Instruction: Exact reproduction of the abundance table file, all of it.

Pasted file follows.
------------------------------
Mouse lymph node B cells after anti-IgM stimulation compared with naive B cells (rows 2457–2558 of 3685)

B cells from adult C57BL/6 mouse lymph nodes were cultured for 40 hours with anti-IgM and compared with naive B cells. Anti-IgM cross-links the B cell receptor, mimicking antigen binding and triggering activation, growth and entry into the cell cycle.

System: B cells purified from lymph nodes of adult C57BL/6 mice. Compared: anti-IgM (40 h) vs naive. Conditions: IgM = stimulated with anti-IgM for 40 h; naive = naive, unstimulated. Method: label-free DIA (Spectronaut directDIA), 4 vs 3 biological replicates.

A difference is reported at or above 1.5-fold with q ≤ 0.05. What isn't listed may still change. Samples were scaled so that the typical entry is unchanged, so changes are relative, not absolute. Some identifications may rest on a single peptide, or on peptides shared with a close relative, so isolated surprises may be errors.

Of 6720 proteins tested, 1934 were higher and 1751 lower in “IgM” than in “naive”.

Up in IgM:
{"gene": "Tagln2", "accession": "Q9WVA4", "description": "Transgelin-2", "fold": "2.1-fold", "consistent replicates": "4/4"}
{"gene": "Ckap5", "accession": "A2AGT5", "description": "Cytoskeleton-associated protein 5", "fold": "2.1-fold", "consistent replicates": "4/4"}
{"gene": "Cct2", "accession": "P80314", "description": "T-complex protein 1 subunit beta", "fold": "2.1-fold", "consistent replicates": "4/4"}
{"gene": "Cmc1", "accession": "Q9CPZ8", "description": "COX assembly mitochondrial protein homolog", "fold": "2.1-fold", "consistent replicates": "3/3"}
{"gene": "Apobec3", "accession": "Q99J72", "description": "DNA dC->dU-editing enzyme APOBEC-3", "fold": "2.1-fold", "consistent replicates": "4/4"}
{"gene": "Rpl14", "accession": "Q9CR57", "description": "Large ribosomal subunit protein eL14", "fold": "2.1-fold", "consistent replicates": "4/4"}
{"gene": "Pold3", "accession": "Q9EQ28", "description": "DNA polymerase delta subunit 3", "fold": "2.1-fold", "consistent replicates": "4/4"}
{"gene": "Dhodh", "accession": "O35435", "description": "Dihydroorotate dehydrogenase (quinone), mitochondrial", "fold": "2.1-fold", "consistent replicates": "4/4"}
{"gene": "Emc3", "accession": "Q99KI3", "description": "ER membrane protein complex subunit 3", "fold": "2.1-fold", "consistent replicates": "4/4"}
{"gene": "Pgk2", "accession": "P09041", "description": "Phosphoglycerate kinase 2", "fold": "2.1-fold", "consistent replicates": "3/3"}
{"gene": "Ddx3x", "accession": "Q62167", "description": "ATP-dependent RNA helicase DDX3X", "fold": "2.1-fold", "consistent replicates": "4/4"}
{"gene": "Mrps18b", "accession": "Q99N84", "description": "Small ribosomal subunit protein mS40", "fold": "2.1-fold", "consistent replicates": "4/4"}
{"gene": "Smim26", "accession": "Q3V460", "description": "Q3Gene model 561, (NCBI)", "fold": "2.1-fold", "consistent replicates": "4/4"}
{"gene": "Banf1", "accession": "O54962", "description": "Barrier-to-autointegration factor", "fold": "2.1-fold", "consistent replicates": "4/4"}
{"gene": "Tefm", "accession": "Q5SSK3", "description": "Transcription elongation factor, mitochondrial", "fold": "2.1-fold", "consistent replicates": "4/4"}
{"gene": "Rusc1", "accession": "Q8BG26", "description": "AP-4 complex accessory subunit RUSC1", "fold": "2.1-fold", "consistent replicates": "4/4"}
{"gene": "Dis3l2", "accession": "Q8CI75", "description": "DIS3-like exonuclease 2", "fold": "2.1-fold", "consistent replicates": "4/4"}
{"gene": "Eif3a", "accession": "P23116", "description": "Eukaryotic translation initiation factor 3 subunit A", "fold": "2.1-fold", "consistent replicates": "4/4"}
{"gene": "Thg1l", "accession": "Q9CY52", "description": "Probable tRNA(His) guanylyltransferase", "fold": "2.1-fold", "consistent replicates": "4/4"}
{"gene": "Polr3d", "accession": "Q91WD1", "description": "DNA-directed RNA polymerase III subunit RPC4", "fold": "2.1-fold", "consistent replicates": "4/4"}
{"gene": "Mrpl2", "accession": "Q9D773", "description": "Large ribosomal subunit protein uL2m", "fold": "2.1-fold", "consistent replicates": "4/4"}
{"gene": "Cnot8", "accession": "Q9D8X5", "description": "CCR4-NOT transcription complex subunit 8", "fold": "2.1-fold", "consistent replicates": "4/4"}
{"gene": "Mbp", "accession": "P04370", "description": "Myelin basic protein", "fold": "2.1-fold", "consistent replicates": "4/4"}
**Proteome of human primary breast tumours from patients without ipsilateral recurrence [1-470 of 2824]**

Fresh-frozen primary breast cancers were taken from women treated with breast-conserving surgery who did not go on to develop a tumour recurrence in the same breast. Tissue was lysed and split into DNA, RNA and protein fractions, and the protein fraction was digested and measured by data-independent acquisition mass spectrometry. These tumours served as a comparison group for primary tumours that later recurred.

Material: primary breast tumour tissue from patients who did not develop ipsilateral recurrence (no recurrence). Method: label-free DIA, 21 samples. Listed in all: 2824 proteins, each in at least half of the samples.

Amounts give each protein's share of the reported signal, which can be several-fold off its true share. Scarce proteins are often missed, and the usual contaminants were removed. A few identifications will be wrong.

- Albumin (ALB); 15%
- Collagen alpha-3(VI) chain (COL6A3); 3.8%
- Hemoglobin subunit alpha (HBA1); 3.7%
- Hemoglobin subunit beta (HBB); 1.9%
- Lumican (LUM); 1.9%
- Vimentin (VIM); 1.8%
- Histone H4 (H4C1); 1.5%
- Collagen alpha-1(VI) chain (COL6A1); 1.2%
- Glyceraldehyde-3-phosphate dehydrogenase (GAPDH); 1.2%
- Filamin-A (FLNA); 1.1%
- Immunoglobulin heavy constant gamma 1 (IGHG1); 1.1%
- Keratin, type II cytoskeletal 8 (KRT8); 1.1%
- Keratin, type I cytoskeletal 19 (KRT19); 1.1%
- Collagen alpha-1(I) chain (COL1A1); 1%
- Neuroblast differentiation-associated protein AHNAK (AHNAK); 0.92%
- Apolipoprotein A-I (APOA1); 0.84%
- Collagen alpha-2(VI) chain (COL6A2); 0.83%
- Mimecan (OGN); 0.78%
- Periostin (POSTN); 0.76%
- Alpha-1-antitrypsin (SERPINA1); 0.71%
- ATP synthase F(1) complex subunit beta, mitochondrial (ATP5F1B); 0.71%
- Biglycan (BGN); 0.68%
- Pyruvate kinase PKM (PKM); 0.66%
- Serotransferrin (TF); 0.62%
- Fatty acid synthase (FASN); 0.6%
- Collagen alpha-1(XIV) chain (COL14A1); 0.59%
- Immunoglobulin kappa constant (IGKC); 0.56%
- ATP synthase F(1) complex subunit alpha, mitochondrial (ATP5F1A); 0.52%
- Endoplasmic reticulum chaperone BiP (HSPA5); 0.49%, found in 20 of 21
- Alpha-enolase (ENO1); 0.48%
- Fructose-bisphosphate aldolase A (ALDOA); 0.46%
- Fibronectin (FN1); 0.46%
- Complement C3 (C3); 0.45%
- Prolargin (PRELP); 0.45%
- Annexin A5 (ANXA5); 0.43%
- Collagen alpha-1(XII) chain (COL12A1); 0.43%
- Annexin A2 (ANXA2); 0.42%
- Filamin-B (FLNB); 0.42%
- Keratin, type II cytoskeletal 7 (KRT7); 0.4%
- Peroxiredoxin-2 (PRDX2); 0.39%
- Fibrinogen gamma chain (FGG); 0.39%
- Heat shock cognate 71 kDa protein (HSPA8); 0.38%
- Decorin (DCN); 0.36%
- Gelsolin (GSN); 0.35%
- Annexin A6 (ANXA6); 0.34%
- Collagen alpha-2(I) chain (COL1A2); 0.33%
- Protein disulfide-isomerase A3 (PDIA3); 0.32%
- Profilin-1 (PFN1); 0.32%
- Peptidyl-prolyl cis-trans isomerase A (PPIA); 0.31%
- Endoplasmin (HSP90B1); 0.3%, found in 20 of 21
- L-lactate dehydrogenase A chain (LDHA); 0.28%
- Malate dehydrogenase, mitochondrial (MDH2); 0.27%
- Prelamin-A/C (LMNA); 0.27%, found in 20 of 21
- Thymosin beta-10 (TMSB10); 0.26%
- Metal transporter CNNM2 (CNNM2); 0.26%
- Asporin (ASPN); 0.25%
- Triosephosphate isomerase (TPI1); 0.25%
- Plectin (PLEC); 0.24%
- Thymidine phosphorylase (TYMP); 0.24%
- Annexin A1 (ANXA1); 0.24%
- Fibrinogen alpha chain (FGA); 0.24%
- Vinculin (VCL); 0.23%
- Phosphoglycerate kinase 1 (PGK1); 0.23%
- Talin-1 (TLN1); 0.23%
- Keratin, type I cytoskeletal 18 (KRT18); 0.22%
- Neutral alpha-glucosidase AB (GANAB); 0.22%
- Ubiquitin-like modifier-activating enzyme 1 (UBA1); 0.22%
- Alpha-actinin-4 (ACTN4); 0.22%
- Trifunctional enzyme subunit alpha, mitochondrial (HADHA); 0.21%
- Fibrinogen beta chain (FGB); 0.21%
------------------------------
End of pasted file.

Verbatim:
Mouse lymph node B cells after anti-IgM stimulation compared with naive B cells (rows 2457–2558 of 3685)

B cells from adult C57BL/6 mouse lymph nodes were cultured for 40 hours with anti-IgM and compared with naive B cells. Anti-IgM cross-links the B cell receptor, mimicking antigen binding and triggering activation, growth and entry into the cell cycle.

System: B cells purified from lymph nodes of adult C57BL/6 mice. Compared: anti-IgM (40 h) vs naive. Conditions: IgM = stimulated with anti-IgM for 40 h; naive = naive, unstimulated. Method: label-free DIA (Spectronaut directDIA), 4 vs 3 biological replicates.

A difference is reported at or above 1.5-fold with q ≤ 0.05. What isn't listed may still change. Samples were scaled so that the typical entry is unchanged, so changes are relative, not absolute. Some identifications may rest on a single peptide, or on peptides shared with a close relative, so isolated surprises may be errors.

Of 6720 proteins tested, 1934 were higher and 1751 lower in “IgM” than in “naive”.

Up in IgM:
{"gene": "Tagln2", "accession": "Q9WVA4", "description": "Transgelin-2", "fold": "2.1-fold", "consistent replicates": "4/4"}
{"gene": "Ckap5", "accession": "A2AGT5", "description": "Cytoskeleton-associated protein 5", "fold": "2.1-fold", "consistent replicates": "4/4"}
{"gene": "Cct2", "accession": "P80314", "description": "T-complex protein 1 subunit beta", "fold": "2.1-fold", "consistent replicates": "4/4"}
{"gene": "Cmc1", "accession": "Q9CPZ8", "description": "COX assembly mitochondrial protein homolog", "fold": "2.1-fold", "consistent replicates": "3/3"}
{"gene": "Apobec3", "accession": "Q99J72", "description": "DNA dC->dU-editing enzyme APOBEC-3", "fold": "2.1-fold", "consistent replicates": "4/4"}
{"gene": "Rpl14", "accession": "Q9CR57", "description": "Large ribosomal subunit protein eL14", "fold": "2.1-fold", "consistent replicates": "4/4"}
{"gene": "Pold3", "accession": "Q9EQ28", "description": "DNA polymerase delta subunit 3", "fold": "2.1-fold", "consistent replicates": "4/4"}
{"gene": "Dhodh", "accession": "O35435", "description": "Dihydroorotate dehydrogenase (quinone), mitochondrial", "fold": "2.1-fold", "consistent replicates": "4/4"}
{"gene": "Emc3", "accession": "Q99KI3", "description": "ER membrane protein complex subunit 3", "fold": "2.1-fold", "consistent replicates": "4/4"}
{"gene": "Pgk2", "accession": "P09041", "description": "Phosphoglycerate kinase 2", "fold": "2.1-fold", "consistent replicates": "3/3"}
{"gene": "Ddx3x", "accession": "Q62167", "description": "ATP-dependent RNA helicase DDX3X", "fold": "2.1-fold", "consistent replicates": "4/4"}
{"gene": "Mrps18b", "accession": "Q99N84", "description": "Small ribosomal subunit protein mS40", "fold": "2.1-fold", "consistent replicates": "4/4"}
{"gene": "Smim26", "accession": "Q3V460", "description": "Q3Gene model 561, (NCBI)", "fold": "2.1-fold", "consistent replicates": "4/4"}
{"gene": "Banf1", "accession": "O54962", "description": "Barrier-to-autointegration factor", "fold": "2.1-fold", "consistent replicates": "4/4"}
{"gene": "Tefm", "accession": "Q5SSK3", "description": "Transcription elongation factor, mitochondrial", "fold": "2.1-fold", "consistent replicates": "4/4"}
{"gene": "Rusc1", "accession": "Q8BG26", "description": "AP-4 complex accessory subunit RUSC1", "fold": "2.1-fold", "consistent replicates": "4/4"}
{"gene": "Dis3l2", "accession": "Q8CI75", "description": "DIS3-like exonuclease 2", "fold": "2.1-fold", "consistent replicates": "4/4"}
{"gene": "Eif3a", "accession": "P23116", "description": "Eukaryotic translation initiation factor 3 subunit A", "fold": "2.1-fold", "consistent replicates": "4/4"}
{"gene": "Thg1l", "accession": "Q9CY52", "description": "Probable tRNA(His) guanylyltransferase", "fold": "2.1-fold", "consistent replicates": "4/4"}
{"gene": "Polr3d", "accession": "Q91WD1", "description": "DNA-directed RNA polymerase III subunit RPC4", "fold": "2.1-fold", "consistent replicates": "4/4"}
{"gene": "Mrpl2", "accession": "Q9D773", "description": "Large ribosomal subunit protein uL2m", "fold": "2.1-fold", "consistent replicates": "4/4"}
{"gene": "Cnot8", "accession": "Q9D8X5", "description": "CCR4-NOT transcription complex subunit 8", "fold": "2.1-fold", "consistent replicates": "4/4"}
{"gene": "Mbp", "accession": "P04370", "description": "Myelin basic protein", "fold": "2.1-fold", "consistent replicates": "4/4"}
**Proteome of human primary breast tumours from patients without ipsilateral recurrence [1-470 of 2824]**

Fresh-frozen primary breast cancers were taken from women treated with breast-conserving surgery who did not go on to develop a tumour recurrence in the same breast. Tissue was lysed and split into DNA, RNA and protein fractions, and the protein fraction was digested and measured by data-independent acquisition mass spectrometry. These tumours served as a comparison group for primary tumours that later recurred.

Material: primary breast tumour tissue from patients who did not develop ipsilateral recurrence (no recurrence). Method: label-free DIA, 21 samples. Listed in all: 2824 proteins, each in at least half of the samples.

Amounts give each protein's share of the reported signal, which can be several-fold off its true share. Scarce proteins are often missed, and the usual contaminants were removed. A few identifications will be wrong.

- Albumin (ALB); 15%
- Collagen alpha-3(VI) chain (COL6A3); 3.8%
- Hemoglobin subunit alpha (HBA1); 3.7%
- Hemoglobin subunit beta (HBB); 1.9%
- Lumican (LUM); 1.9%
- Vimentin (VIM); 1.8%
- Histone H4 (H4C1); 1.5%
- Collagen alpha-1(VI) chain (COL6A1); 1.2%
- Glyceraldehyde-3-phosphate dehydrogenase (GAPDH); 1.2%
- Filamin-A (FLNA); 1.1%
- Immunoglobulin heavy constant gamma 1 (IGHG1); 1.1%
- Keratin, type II cytoskeletal 8 (KRT8); 1.1%
- Keratin, type I cytoskeletal 19 (KRT19); 1.1%
- Collagen alpha-1(I) chain (COL1A1); 1%
- Neuroblast differentiation-associated protein AHNAK (AHNAK); 0.92%
- Apolipoprotein A-I (APOA1); 0.84%
- Collagen alpha-2(VI) chain (COL6A2); 0.83%
- Mimecan (OGN); 0.78%
- Periostin (POSTN); 0.76%
- Alpha-1-antitrypsin (SERPINA1); 0.71%
- ATP synthase F(1) complex subunit beta, mitochondrial (ATP5F1B); 0.71%
- Biglycan (BGN); 0.68%
- Pyruvate kinase PKM (PKM); 0.66%
- Serotransferrin (TF); 0.62%
- Fatty acid synthase (FASN); 0.6%
- Collagen alpha-1(XIV) chain (COL14A1); 0.59%
- Immunoglobulin kappa constant (IGKC); 0.56%
- ATP synthase F(1) complex subunit alpha, mitochondrial (ATP5F1A); 0.52%
- Endoplasmic reticulum chaperone BiP (HSPA5); 0.49%, found in 20 of 21
- Alpha-enolase (ENO1); 0.48%
- Fructose-bisphosphate aldolase A (ALDOA); 0.46%
- Fibronectin (FN1); 0.46%
- Complement C3 (C3); 0.45%
- Prolargin (PRELP); 0.45%
- Annexin A5 (ANXA5); 0.43%
- Collagen alpha-1(XII) chain (COL12A1); 0.43%
- Annexin A2 (ANXA2); 0.42%
- Filamin-B (FLNB); 0.42%
- Keratin, type II cytoskeletal 7 (KRT7); 0.4%
- Peroxiredoxin-2 (PRDX2); 0.39%
- Fibrinogen gamma chain (FGG); 0.39%
- Heat shock cognate 71 kDa protein (HSPA8); 0.38%
- Decorin (DCN); 0.36%
- Gelsolin (GSN); 0.35%
- Annexin A6 (ANXA6); 0.34%
- Collagen alpha-2(I) chain (COL1A2); 0.33%
- Protein disulfide-isomerase A3 (PDIA3); 0.32%
- Profilin-1 (PFN1); 0.32%
- Peptidyl-prolyl cis-trans isomerase A (PPIA); 0.31%
- Endoplasmin (HSP90B1); 0.3%, found in 20 of 21
- L-lactate dehydrogenase A chain (LDHA); 0.28%
- Malate dehydrogenase, mitochondrial (MDH2); 0.27%
- Prelamin-A/C (LMNA); 0.27%, found in 20 of 21
- Thymosin beta-10 (TMSB10); 0.26%
- Metal transporter CNNM2 (CNNM2); 0.26%
- Asporin (ASPN); 0.25%
- Triosephosphate isomerase (TPI1); 0.25%
- Plectin (PLEC); 0.24%
- Thymidine phosphorylase (TYMP); 0.24%
- Annexin A1 (ANXA1); 0.24%
- Fibrinogen alpha chain (FGA); 0.24%
- Vinculin (VCL); 0.23%
- Phosphoglycerate kinase 1 (PGK1); 0.23%
- Talin-1 (TLN1); 0.23%
- Keratin, type I cytoskeletal 18 (KRT18); 0.22%
- Neutral alpha-glucosidase AB (GANAB); 0.22%
- Ubiquitin-like modifier-activating enzyme 1 (UBA1); 0.22%
- Alpha-actinin-4 (ACTN4); 0.22%
- Trifunctional enzyme subunit alpha, mitochondrial (HADHA); 0.21%
- Fibrinogen beta chain (FGB); 0.21%